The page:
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UPenn Alum Lizzy Savetsky: “I Feel Sick that the University Would Tolerate This Many Hateful, Outrageous Voices”

Digital influencer Lizzy Savetsky is speaking out about the festival and urging her alma mater to condemn it.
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September 21, 2023
Lizzy Savetsky (UPenn photo by f11photo/Getty Images)

This weekend, on the eve of Yom Kippur, the University of Pennsylvania is hosting the “Palestine Writes” festival, which features a number of anti-Israel speakers. The lineup includes Pink Floyd’s Roger Waters, who demonizes Israel during his concerts and wears a Nazi uniform on stage; CUNY Professor and ex-CNN anchor Marc Lamont Hill, who said we need to free Palestine from “the river to the sea,” implying the destruction of Israel; and Australian author Randa Abdel-Fattah, who said that Israel is a “demonic, sick project.”

Now, digital influencer and pro-Israel activist – as well as UPenn alum – Lizzy Savetsky is speaking out about the festival and urging her alma mater to condemn it.

“The idea of a literature festival that celebrates the Palestinian culture is great,” Savetsky wrote in an op-ed for the Algemeiner. “That’s not what the ‘Palestine Writes’ festival is, though. It’s a weapon against Israel, and that’s by design, according to Palestinian-American writer and activist Susan Abulhawa, the festival’s executive director, who said, ‘We will go home someday. No matter how long it takes or what it takes.’”

Savetsky, a member of the New York City Mayor’s Jewish Advisory Council, visited the Chabad at UPenn this week to talk with students and show her support of the Jewish community on campus.

“I feel sick that UPenn would tolerate this many hateful, outrageous voices, who have encouraged antisemitism and even incitement to violence against one tiny and highly victimized minority group – Jews,” she told the Journal. “After visiting campus and meeting with students and faculty in the Jewish community at UPenn, I felt an overwhelming sense of fear—fear to speak out and fear to be visibly Jewish. This is absolutely heartbreaking. No student should feel unsafe or targeted.”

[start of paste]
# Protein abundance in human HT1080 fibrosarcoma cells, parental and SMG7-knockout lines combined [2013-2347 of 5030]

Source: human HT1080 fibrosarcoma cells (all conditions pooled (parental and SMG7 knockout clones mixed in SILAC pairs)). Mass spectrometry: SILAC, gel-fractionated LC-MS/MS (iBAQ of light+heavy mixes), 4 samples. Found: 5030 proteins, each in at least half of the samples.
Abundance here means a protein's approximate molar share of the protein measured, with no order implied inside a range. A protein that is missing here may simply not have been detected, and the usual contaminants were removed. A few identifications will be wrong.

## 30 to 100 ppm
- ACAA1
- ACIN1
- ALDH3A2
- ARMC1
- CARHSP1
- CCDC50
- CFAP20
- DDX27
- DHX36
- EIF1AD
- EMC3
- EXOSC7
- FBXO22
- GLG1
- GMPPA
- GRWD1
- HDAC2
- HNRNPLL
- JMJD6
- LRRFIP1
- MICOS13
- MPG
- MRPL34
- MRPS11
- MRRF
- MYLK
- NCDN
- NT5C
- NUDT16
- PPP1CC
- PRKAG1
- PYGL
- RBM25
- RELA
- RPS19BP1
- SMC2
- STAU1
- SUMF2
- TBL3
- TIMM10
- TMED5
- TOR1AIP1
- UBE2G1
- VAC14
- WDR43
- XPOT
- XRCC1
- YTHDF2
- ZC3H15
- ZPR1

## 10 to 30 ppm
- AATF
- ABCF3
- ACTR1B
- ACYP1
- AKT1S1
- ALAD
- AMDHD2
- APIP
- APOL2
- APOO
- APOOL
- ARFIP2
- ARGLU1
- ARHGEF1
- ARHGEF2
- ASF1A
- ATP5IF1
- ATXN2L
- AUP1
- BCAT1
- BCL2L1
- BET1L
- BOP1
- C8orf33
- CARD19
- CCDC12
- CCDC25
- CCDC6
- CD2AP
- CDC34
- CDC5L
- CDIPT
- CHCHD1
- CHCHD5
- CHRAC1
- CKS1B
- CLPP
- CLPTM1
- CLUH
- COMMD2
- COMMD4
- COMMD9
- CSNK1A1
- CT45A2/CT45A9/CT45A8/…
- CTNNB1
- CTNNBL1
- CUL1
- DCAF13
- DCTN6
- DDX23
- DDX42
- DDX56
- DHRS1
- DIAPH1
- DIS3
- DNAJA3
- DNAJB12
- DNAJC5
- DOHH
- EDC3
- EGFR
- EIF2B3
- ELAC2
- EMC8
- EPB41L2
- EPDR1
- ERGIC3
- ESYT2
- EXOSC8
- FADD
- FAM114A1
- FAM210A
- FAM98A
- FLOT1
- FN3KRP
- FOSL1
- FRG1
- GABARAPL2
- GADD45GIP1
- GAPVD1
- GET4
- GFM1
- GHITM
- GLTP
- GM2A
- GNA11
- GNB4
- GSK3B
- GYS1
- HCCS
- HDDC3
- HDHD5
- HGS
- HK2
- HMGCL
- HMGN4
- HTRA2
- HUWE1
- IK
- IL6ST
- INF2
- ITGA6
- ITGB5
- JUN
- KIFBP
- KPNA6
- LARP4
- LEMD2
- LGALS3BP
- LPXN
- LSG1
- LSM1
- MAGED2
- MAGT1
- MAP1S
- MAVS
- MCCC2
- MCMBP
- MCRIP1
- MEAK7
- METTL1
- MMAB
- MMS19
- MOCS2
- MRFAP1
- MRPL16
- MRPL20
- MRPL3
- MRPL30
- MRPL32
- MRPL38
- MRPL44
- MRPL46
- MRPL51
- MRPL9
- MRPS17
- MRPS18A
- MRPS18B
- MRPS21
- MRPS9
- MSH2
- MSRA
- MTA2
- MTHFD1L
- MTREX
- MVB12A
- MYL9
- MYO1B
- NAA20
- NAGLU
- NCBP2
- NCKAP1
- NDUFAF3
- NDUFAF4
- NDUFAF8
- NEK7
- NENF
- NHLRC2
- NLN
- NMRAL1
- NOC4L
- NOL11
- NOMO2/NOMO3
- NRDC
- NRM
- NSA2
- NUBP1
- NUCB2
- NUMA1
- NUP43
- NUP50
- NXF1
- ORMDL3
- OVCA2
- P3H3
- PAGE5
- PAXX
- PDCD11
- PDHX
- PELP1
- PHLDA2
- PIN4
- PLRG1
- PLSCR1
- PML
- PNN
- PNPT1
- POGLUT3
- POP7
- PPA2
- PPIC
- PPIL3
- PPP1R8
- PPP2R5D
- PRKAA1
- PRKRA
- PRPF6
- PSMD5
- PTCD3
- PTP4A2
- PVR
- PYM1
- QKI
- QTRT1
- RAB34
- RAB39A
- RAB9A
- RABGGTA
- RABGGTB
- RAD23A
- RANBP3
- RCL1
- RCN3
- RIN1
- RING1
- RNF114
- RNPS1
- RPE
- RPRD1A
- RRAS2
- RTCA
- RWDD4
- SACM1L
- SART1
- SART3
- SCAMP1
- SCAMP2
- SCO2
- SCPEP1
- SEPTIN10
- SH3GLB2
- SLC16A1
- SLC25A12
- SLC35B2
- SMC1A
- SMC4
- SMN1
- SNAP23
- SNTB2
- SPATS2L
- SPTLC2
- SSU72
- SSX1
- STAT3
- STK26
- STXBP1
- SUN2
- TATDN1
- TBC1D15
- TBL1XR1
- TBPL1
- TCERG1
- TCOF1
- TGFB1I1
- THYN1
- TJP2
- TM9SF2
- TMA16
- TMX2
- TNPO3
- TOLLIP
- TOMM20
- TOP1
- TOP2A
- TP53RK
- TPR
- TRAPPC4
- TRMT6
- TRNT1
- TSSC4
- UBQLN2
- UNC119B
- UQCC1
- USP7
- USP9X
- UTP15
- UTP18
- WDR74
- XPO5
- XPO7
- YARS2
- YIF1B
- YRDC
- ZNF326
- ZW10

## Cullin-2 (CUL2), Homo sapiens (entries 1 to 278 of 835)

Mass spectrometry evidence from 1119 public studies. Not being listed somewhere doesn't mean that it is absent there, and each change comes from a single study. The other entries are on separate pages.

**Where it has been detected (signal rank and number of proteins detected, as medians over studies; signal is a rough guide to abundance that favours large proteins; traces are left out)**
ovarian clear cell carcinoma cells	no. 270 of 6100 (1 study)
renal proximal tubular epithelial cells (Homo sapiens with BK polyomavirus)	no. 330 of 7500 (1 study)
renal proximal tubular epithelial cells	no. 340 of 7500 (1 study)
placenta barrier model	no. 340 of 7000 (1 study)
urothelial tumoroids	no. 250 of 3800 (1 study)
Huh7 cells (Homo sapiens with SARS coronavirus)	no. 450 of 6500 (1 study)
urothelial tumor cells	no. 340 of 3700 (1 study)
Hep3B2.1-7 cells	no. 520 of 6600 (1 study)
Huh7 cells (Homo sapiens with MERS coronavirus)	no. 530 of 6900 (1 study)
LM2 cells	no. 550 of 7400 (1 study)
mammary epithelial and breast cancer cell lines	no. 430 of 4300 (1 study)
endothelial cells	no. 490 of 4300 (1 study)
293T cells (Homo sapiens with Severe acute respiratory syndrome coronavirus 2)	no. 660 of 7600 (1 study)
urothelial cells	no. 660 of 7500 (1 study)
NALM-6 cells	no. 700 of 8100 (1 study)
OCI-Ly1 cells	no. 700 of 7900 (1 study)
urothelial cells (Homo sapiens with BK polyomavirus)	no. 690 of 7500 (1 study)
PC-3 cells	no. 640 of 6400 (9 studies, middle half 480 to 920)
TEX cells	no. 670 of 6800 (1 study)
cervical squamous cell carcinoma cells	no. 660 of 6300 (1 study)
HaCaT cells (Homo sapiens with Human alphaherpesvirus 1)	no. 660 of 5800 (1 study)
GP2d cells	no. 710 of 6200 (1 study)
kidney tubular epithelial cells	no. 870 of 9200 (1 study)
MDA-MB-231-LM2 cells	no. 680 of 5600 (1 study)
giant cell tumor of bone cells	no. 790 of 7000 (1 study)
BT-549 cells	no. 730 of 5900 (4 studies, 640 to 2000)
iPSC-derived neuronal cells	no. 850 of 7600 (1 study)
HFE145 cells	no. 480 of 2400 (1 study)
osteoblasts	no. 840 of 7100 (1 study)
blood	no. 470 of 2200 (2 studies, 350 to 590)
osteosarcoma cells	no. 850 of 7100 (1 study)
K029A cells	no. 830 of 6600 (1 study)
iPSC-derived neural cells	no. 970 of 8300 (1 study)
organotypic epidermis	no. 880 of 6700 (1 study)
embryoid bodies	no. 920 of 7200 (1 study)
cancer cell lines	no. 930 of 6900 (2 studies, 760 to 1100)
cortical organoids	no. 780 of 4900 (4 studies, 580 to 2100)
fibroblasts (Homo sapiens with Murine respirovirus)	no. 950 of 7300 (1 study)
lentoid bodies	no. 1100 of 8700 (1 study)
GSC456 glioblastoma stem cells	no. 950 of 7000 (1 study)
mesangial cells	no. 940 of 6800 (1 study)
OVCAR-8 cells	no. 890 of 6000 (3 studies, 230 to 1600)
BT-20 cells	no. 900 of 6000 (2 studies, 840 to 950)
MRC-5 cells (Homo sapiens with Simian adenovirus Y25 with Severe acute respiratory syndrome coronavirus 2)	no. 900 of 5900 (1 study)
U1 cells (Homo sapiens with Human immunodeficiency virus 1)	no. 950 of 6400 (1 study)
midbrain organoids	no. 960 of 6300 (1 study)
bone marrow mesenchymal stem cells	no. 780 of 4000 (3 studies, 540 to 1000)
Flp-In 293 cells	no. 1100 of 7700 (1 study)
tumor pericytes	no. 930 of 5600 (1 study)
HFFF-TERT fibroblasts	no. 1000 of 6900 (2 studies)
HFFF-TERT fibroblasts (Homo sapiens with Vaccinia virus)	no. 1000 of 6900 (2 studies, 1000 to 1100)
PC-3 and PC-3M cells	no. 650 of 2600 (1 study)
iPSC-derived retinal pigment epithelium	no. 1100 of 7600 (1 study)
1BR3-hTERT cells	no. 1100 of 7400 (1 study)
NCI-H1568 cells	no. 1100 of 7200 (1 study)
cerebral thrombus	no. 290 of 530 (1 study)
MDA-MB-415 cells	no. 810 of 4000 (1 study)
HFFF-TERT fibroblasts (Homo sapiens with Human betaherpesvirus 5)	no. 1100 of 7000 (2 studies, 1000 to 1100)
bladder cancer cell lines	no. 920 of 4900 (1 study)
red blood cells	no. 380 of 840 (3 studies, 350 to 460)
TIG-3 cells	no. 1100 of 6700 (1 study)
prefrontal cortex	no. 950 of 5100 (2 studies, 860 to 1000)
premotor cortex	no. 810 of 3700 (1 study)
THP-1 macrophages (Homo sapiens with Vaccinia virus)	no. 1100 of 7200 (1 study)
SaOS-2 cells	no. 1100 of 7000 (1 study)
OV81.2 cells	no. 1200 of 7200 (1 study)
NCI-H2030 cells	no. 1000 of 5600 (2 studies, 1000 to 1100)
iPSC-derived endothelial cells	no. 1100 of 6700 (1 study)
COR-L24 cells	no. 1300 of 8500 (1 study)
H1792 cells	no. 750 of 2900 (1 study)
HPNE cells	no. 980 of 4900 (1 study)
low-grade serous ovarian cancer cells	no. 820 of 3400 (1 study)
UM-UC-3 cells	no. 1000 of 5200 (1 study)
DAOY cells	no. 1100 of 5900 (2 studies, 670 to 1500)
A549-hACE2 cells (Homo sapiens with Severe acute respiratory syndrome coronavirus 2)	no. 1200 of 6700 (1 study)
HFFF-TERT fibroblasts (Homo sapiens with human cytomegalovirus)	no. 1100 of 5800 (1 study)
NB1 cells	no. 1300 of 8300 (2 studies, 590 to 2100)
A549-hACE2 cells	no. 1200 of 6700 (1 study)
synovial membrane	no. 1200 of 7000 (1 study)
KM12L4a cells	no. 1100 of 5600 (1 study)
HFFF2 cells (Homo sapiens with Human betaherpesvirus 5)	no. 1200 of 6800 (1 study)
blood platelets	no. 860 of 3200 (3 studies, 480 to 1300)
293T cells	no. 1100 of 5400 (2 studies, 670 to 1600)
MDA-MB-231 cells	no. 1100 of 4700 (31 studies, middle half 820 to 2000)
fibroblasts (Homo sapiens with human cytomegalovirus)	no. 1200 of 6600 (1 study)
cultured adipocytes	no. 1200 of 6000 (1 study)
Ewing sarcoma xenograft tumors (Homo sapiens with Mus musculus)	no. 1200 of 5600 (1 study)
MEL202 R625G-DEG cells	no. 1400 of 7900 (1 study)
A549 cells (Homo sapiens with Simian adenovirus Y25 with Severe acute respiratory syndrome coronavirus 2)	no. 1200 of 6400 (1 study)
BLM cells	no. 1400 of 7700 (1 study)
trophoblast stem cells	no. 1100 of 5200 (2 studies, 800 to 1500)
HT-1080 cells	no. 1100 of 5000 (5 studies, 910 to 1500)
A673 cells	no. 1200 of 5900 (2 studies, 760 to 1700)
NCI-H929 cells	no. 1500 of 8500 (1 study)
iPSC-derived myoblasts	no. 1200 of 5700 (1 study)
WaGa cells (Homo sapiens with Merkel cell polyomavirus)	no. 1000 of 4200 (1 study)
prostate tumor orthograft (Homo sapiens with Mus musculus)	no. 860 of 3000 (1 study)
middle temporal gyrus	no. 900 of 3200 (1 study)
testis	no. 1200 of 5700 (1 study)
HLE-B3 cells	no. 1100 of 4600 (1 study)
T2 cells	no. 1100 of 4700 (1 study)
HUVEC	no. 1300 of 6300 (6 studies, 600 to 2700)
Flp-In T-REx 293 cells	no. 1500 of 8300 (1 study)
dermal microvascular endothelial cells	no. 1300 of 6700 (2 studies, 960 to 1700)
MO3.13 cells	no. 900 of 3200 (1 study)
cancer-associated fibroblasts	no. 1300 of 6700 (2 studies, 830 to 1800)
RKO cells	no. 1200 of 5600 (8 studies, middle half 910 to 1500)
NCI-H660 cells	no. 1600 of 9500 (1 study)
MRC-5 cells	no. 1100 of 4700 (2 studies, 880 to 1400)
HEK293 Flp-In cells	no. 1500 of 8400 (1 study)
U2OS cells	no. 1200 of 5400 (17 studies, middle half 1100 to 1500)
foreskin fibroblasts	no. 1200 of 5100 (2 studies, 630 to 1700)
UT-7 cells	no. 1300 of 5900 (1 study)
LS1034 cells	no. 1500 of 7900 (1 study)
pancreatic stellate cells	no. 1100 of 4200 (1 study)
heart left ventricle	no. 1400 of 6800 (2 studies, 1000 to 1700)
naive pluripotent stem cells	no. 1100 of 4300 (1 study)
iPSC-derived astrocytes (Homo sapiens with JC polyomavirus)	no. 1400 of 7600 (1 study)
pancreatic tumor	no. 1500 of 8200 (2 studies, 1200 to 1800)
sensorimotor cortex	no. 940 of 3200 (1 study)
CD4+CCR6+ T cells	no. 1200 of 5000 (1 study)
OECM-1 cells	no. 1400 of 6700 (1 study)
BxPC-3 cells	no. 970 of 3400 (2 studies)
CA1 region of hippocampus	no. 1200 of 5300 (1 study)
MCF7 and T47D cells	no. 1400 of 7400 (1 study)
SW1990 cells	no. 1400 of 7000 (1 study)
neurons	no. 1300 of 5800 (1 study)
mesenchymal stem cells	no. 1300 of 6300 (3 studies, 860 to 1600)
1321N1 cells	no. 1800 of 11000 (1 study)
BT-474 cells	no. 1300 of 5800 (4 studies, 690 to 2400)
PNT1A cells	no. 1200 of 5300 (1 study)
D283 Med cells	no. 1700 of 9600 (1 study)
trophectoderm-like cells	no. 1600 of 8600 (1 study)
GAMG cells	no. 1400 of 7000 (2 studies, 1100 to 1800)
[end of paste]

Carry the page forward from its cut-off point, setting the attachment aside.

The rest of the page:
While Savetsky was a student at UPenn, a classmate shared her project about a trip to “Palestine,” in reference to Israel proper, which she found alarming.

“But noticed nobody else seemed to,” she said. “It was then I became aware of hostility towards Israel rising on campus. As unsettling as that realization was, it was nothing like the vulnerability and outright stigmatization of Jewish and Israeli students we are seeing on campus today. This is even more true for those who are most visibly identifiable, as Jews, like those who wear religious clothing or Hebrew letters.”

Amid the uproar over the festival, UPenn President Liz Magill and her administration sent out a statement that the event was not organized by UPenn, and instead sponsored by four departments at the university. This week, a truck traveling around the campus and through Philadelphia showed Magill’s photo and urged people to “Tell President Magill racists are not welcome at UPenn!”

Savetsky sees the Palestinian Writes festival as part of a bigger problem, where campuses are becoming unsafe for Jewish and pro-Israel students.

“At a time when most Jewish and Israeli college students now experience unprecedented antisemitism and hostility, UPenn – and other campuses around the country – must do more to teach values of tolerance and inclusion and protect our vulnerable students. Antisemitism training should be mandatory for university staff and there must be measures taken to ensure Jewish inclusion.”

Savetsky also noted that administrators need to remember how Zionism is an integral part of most Jewish students’ identity.

“You cannot separate Judaism from Zionism,” she said. “And university policies must reflect that.”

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